“It’s three o’clock in the morning and I can’t sleep, which is probably why I’m in that chair, not in bed. I’ve made a pot of dark roast coffee to clear my head and help me think . . . By nine o’clock in the morning I am being stunned by the serious weirdness of the universe.”
An examination of spirituality, from the Sunday Times bestselling author of Leaving Alexandria
Spirituality, like morality, has historically been tied to religion – and yet it is possible for one to exist without the other. In this meditative and highly personal account, Richard Holloway considers the nature of the spiritual, and what it means to live with the inevitability of death.
Both celebration of the possibilities that life affords and an examination of how doubts and fears too often paralyse, especially as we age, Looking in the Distance is an inspiration, told with the compassion and good humour characteristic of its author.
“A profound meditation on spiritual tolerance … A truly wonderful book by a man who has the courage to doubt”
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“A poetic and moving humanist view of life … Holloway exhibits a combination of erudition, compassion and wisdom”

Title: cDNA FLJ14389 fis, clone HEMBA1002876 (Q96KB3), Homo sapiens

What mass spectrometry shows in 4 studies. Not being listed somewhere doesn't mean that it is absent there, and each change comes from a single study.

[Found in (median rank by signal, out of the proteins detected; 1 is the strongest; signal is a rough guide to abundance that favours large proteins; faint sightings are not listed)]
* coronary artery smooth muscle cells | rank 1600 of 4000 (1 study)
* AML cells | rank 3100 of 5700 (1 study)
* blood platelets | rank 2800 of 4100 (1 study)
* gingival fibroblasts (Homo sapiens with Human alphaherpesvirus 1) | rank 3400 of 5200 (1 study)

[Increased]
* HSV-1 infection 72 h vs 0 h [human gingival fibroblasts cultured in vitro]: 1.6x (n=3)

“This is exhilarating and inspiring stuff, but it is in his last section, ‘Leaving’, that Holloway hits the sweetest, highest, saddest notes on his trumpet”
“Beautiful. A rather important book”
Deborah Moggach, Author Of The Best Exotic Marigold Hotel
Richard Holloway was Bishop of Edinburgh and Primus of the Scottish Episcopal Church. A former Gresham Professor of Divinity and Chairman of the Joint Board of the Scottish Arts Council and Scottish Screen, he is a fellow of the Royal Society of Edinburgh. Leaving Alexandria won the PEN/Ackerley Prize and was shortlisted for the Orwell Prize. Holloway has written for many newspapers in Britain, including The Times, Guardian, Observer, Herald and Scotsman. He has also presented many series for BBC television and radio; Waiting for the Last Bus originated as a five-part series on Radio 4 in 2016.